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05_never_again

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Probably not another person who did more for the average, retail investor than him. He came up with the idea and made it a "thing," which totally transformed the entire industry. And it wasn't even all that long ago. Made himself fabulously wealthy and while making it cheaper for everyone else too.
 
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I had First Data (FDC) on my financial sector (kind of overlaps with the tech sector) watch list. FDC had seen a nice pull back. But now Fiserv is taking them out. I really liked the $20B market cap and 10x ish multiple. The combination with FISV will be more like $50B and 20x. There are several other similar companies that interest me more that could be defined as a large cap. SalesForce and Workday perhaps.

Still considering Exela, but the tiny $500M mkt cap and no trailing earnings are turn offs.
 

BAJAvol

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What are you guys thinking on Uber when it goes public? I have a feeling it will be stupid expensive for an IPO. They have competition with Lyft, but Uber is also in other markets too, such as UberEats. Also considering pinterest when it goes public if its cheap (Cold Brew Labs).
 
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What are you guys thinking on Uber when it goes public? I have a feeling it will be stupid expensive for an IPO. They have competition with Lyft, but Uber is also in other markets too, such as UberEats. Also considering pinterest when it goes public if its cheap (Cold Brew Labs).
It seems like when well branded companies go public the prices always soar on opening day. Facebook bounced around after the opening pop and then exploded after many months.

The quality of management, competition and barriers to entry, and as always, revenues are very important considerations. Earnings probably not so much initially.

Uber seems to have some hurdles. Many of their drivers are fed up with their cut. A big initiative is going to be how they fit in with driverless cars. Uber and Lyft have gained experience dealing with municipalities. The question is how and who will they partner with. Apple? Google? Tesla? Ford? GM? Toyota? Is it something that would interest Amazon? Right now, other than their info system infrastructure, Uber isn't capital intensive. With autonomous vehicles that changes their business model. Who will maintain and own their fleet? Unless they really screw up, seems like they should be around for a long time. But how big will the premium be at the IPO?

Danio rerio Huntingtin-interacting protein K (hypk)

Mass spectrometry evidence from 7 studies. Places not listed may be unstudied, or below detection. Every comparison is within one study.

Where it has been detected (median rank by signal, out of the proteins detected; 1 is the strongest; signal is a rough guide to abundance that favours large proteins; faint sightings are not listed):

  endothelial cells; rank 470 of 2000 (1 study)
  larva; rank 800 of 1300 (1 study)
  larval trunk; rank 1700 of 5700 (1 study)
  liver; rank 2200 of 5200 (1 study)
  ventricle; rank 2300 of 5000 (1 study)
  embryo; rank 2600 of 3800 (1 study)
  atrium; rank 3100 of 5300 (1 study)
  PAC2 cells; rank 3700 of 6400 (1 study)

BAJAvol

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It seems like when well branded companies go public the prices always soar on opening day. Facebook bounced around after the opening pop and then exploded after many months.

The quality of management, competition and barriers to entry, and as always, revenues are very important considerations. Earnings probably not so much initially.

Uber seems to have some hurdles. Many of their drivers are fed up with their cut. A big initiative is going to be how they fit in with driverless cars. Uber and Lyft have gained experience dealing with municipalities. The question is how and who will they partner with. Apple? Google? Tesla? Ford? GM? Toyota? Is it something that would interest Amazon? Right now, other than their info system infrastructure, Uber isn't capital intensive. With autonomous vehicles that changes their business model. Who will maintain and own their fleet? Unless they really screw up, seems like they should be around for a long time. But how big will the premium be at the IPO?
Good points Thunder. I have had my eye on their IPO for a while, I just think it's going to open at an absurd price. Now I will say, one company that has generated my interest the most (to the point I am about to purchase stock) is Carvana. They seem to be doing extremely well. Growth is there. No current competition. Ally is buying their financed principal on vehicles, so that's a strong partner to have invested in you.. etc. Check this out when you have a chance and tell me your thoughts. https://investors.carvana.com/~/med...nts/events/q3-2018-letter-to-shareholders.pdf